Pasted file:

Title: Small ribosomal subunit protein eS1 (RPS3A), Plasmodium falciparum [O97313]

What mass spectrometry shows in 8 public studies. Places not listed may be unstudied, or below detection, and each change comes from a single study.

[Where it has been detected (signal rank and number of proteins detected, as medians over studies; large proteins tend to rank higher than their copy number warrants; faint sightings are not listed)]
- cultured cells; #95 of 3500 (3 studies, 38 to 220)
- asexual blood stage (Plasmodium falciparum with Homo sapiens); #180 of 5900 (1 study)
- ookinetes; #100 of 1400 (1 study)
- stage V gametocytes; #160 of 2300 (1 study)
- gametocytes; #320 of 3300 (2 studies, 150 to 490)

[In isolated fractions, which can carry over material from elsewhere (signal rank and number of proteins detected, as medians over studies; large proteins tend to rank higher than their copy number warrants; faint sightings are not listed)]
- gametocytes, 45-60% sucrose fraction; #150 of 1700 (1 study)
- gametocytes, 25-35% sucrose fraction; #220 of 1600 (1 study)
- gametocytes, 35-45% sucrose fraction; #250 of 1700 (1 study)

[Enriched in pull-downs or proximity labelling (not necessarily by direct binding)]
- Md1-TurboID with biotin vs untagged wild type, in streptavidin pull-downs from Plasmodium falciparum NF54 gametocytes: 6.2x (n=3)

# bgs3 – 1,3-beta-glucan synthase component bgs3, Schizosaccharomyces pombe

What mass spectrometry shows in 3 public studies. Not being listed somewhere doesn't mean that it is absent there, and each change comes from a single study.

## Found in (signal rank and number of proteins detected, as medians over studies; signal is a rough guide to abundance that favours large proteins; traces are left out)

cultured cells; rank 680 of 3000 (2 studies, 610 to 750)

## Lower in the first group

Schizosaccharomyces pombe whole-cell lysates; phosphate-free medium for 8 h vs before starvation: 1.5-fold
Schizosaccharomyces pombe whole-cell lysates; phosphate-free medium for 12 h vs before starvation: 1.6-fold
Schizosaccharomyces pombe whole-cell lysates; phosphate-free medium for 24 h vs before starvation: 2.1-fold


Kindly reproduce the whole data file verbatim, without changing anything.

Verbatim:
Title: Small ribosomal subunit protein eS1 (RPS3A), Plasmodium falciparum [O97313]

What mass spectrometry shows in 8 public studies. Places not listed may be unstudied, or below detection, and each change comes from a single study.

[Where it has been detected (signal rank and number of proteins detected, as medians over studies; large proteins tend to rank higher than their copy number warrants; faint sightings are not listed)]
- cultured cells; #95 of 3500 (3 studies, 38 to 220)
- asexual blood stage (Plasmodium falciparum with Homo sapiens); #180 of 5900 (1 study)
- ookinetes; #100 of 1400 (1 study)
- stage V gametocytes; #160 of 2300 (1 study)
- gametocytes; #320 of 3300 (2 studies, 150 to 490)

[In isolated fractions, which can carry over material from elsewhere (signal rank and number of proteins detected, as medians over studies; large proteins tend to rank higher than their copy number warrants; faint sightings are not listed)]
- gametocytes, 45-60% sucrose fraction; #150 of 1700 (1 study)
- gametocytes, 25-35% sucrose fraction; #220 of 1600 (1 study)
- gametocytes, 35-45% sucrose fraction; #250 of 1700 (1 study)

[Enriched in pull-downs or proximity labelling (not necessarily by direct binding)]
- Md1-TurboID with biotin vs untagged wild type, in streptavidin pull-downs from Plasmodium falciparum NF54 gametocytes: 6.2x (n=3)

# bgs3 – 1,3-beta-glucan synthase component bgs3, Schizosaccharomyces pombe

What mass spectrometry shows in 3 public studies. Not being listed somewhere doesn't mean that it is absent there, and each change comes from a single study.

## Found in (signal rank and number of proteins detected, as medians over studies; signal is a rough guide to abundance that favours large proteins; traces are left out)

cultured cells; rank 680 of 3000 (2 studies, 610 to 750)

## Lower in the first group

Schizosaccharomyces pombe whole-cell lysates; phosphate-free medium for 8 h vs before starvation: 1.5-fold
Schizosaccharomyces pombe whole-cell lysates; phosphate-free medium for 12 h vs before starvation: 1.6-fold
Schizosaccharomyces pombe whole-cell lysates; phosphate-free medium for 24 h vs before starvation: 2.1-fold